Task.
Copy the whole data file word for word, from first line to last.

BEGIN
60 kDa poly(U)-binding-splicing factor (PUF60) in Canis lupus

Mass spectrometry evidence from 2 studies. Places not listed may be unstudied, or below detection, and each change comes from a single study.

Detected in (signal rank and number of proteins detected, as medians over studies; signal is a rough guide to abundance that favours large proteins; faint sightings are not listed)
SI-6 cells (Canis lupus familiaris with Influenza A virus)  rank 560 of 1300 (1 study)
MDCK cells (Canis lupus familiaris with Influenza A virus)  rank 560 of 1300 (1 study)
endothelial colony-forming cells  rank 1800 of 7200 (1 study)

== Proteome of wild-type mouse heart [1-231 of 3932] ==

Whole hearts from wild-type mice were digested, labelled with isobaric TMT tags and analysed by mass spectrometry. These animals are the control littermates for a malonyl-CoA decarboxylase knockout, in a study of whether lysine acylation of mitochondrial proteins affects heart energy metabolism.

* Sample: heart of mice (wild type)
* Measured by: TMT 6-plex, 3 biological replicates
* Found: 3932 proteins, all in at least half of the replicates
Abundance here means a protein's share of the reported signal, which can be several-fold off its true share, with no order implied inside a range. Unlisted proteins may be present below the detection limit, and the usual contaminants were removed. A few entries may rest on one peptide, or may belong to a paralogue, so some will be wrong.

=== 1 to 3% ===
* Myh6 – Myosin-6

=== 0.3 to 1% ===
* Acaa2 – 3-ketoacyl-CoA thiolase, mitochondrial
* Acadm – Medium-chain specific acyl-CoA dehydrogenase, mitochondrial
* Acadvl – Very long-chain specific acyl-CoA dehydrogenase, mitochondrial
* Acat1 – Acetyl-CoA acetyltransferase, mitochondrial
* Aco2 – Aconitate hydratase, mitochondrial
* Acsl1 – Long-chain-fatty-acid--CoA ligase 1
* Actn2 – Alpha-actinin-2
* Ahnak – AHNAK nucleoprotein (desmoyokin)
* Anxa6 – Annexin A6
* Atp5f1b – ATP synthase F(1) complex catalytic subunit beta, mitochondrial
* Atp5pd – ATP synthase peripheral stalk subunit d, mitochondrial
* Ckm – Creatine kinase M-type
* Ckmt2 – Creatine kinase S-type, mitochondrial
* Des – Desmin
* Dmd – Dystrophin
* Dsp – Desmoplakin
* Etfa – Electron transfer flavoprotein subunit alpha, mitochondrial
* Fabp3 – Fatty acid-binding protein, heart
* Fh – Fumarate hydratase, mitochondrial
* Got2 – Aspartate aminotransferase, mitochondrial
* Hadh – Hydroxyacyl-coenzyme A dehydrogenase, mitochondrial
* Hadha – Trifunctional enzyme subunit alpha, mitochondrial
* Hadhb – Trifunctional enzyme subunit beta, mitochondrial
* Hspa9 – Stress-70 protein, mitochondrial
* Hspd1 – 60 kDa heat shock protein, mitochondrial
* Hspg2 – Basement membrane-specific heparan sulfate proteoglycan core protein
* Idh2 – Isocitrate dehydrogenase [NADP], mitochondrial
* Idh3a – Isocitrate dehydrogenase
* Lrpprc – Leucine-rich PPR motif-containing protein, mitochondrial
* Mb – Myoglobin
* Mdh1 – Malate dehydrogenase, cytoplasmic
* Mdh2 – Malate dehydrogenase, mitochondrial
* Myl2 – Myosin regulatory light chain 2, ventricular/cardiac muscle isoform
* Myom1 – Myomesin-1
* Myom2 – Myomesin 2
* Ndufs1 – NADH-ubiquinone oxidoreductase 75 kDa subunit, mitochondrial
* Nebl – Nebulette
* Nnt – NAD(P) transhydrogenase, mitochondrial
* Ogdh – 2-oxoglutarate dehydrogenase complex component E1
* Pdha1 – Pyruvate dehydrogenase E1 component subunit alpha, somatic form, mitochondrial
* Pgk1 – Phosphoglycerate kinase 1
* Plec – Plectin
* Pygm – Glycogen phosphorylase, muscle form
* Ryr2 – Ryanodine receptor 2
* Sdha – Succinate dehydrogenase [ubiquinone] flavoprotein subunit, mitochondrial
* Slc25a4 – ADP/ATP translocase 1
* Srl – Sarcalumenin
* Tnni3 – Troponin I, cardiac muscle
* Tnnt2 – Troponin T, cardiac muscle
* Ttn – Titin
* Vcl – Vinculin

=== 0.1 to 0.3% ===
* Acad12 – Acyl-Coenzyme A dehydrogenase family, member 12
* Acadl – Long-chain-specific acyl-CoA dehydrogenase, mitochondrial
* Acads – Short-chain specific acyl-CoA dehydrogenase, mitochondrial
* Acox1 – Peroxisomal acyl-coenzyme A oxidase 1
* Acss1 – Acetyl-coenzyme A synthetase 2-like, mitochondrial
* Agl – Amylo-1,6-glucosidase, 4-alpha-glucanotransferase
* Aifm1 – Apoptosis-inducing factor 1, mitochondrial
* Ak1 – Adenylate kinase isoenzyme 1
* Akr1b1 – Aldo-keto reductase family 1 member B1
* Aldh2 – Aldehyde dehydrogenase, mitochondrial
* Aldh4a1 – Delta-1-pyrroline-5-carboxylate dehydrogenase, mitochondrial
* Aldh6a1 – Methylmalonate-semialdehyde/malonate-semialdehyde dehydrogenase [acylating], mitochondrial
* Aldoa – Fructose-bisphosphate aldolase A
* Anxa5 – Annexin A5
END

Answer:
60 kDa poly(U)-binding-splicing factor (PUF60) in Canis lupus

Mass spectrometry evidence from 2 studies. Places not listed may be unstudied, or below detection, and each change comes from a single study.

Detected in (signal rank and number of proteins detected, as medians over studies; signal is a rough guide to abundance that favours large proteins; faint sightings are not listed)
SI-6 cells (Canis lupus familiaris with Influenza A virus)  rank 560 of 1300 (1 study)
MDCK cells (Canis lupus familiaris with Influenza A virus)  rank 560 of 1300 (1 study)
endothelial colony-forming cells  rank 1800 of 7200 (1 study)

== Proteome of wild-type mouse heart [1-231 of 3932] ==

Whole hearts from wild-type mice were digested, labelled with isobaric TMT tags and analysed by mass spectrometry. These animals are the control littermates for a malonyl-CoA decarboxylase knockout, in a study of whether lysine acylation of mitochondrial proteins affects heart energy metabolism.

* Sample: heart of mice (wild type)
* Measured by: TMT 6-plex, 3 biological replicates
* Found: 3932 proteins, all in at least half of the replicates
Abundance here means a protein's share of the reported signal, which can be several-fold off its true share, with no order implied inside a range. Unlisted proteins may be present below the detection limit, and the usual contaminants were removed. A few entries may rest on one peptide, or may belong to a paralogue, so some will be wrong.

=== 1 to 3% ===
* Myh6 – Myosin-6

=== 0.3 to 1% ===
* Acaa2 – 3-ketoacyl-CoA thiolase, mitochondrial
* Acadm – Medium-chain specific acyl-CoA dehydrogenase, mitochondrial
* Acadvl – Very long-chain specific acyl-CoA dehydrogenase, mitochondrial
* Acat1 – Acetyl-CoA acetyltransferase, mitochondrial
* Aco2 – Aconitate hydratase, mitochondrial
* Acsl1 – Long-chain-fatty-acid--CoA ligase 1
* Actn2 – Alpha-actinin-2
* Ahnak – AHNAK nucleoprotein (desmoyokin)
* Anxa6 – Annexin A6
* Atp5f1b – ATP synthase F(1) complex catalytic subunit beta, mitochondrial
* Atp5pd – ATP synthase peripheral stalk subunit d, mitochondrial
* Ckm – Creatine kinase M-type
* Ckmt2 – Creatine kinase S-type, mitochondrial
* Des – Desmin
* Dmd – Dystrophin
* Dsp – Desmoplakin
* Etfa – Electron transfer flavoprotein subunit alpha, mitochondrial
* Fabp3 – Fatty acid-binding protein, heart
* Fh – Fumarate hydratase, mitochondrial
* Got2 – Aspartate aminotransferase, mitochondrial
* Hadh – Hydroxyacyl-coenzyme A dehydrogenase, mitochondrial
* Hadha – Trifunctional enzyme subunit alpha, mitochondrial
* Hadhb – Trifunctional enzyme subunit beta, mitochondrial
* Hspa9 – Stress-70 protein, mitochondrial
* Hspd1 – 60 kDa heat shock protein, mitochondrial
* Hspg2 – Basement membrane-specific heparan sulfate proteoglycan core protein
* Idh2 – Isocitrate dehydrogenase [NADP], mitochondrial
* Idh3a – Isocitrate dehydrogenase
* Lrpprc – Leucine-rich PPR motif-containing protein, mitochondrial
* Mb – Myoglobin
* Mdh1 – Malate dehydrogenase, cytoplasmic
* Mdh2 – Malate dehydrogenase, mitochondrial
* Myl2 – Myosin regulatory light chain 2, ventricular/cardiac muscle isoform
* Myom1 – Myomesin-1
* Myom2 – Myomesin 2
* Ndufs1 – NADH-ubiquinone oxidoreductase 75 kDa subunit, mitochondrial
* Nebl – Nebulette
* Nnt – NAD(P) transhydrogenase, mitochondrial
* Ogdh – 2-oxoglutarate dehydrogenase complex component E1
* Pdha1 – Pyruvate dehydrogenase E1 component subunit alpha, somatic form, mitochondrial
* Pgk1 – Phosphoglycerate kinase 1
* Plec – Plectin
* Pygm – Glycogen phosphorylase, muscle form
* Ryr2 – Ryanodine receptor 2
* Sdha – Succinate dehydrogenase [ubiquinone] flavoprotein subunit, mitochondrial
* Slc25a4 – ADP/ATP translocase 1
* Srl – Sarcalumenin
* Tnni3 – Troponin I, cardiac muscle
* Tnnt2 – Troponin T, cardiac muscle
* Ttn – Titin
* Vcl – Vinculin

=== 0.1 to 0.3% ===
* Acad12 – Acyl-Coenzyme A dehydrogenase family, member 12
* Acadl – Long-chain-specific acyl-CoA dehydrogenase, mitochondrial
* Acads – Short-chain specific acyl-CoA dehydrogenase, mitochondrial
* Acox1 – Peroxisomal acyl-coenzyme A oxidase 1
* Acss1 – Acetyl-coenzyme A synthetase 2-like, mitochondrial
* Agl – Amylo-1,6-glucosidase, 4-alpha-glucanotransferase
* Aifm1 – Apoptosis-inducing factor 1, mitochondrial
* Ak1 – Adenylate kinase isoenzyme 1
* Akr1b1 – Aldo-keto reductase family 1 member B1
* Aldh2 – Aldehyde dehydrogenase, mitochondrial
* Aldh4a1 – Delta-1-pyrroline-5-carboxylate dehydrogenase, mitochondrial
* Aldh6a1 – Methylmalonate-semialdehyde/malonate-semialdehyde dehydrogenase [acylating], mitochondrial
* Aldoa – Fructose-bisphosphate aldolase A
* Anxa5 – Annexin A5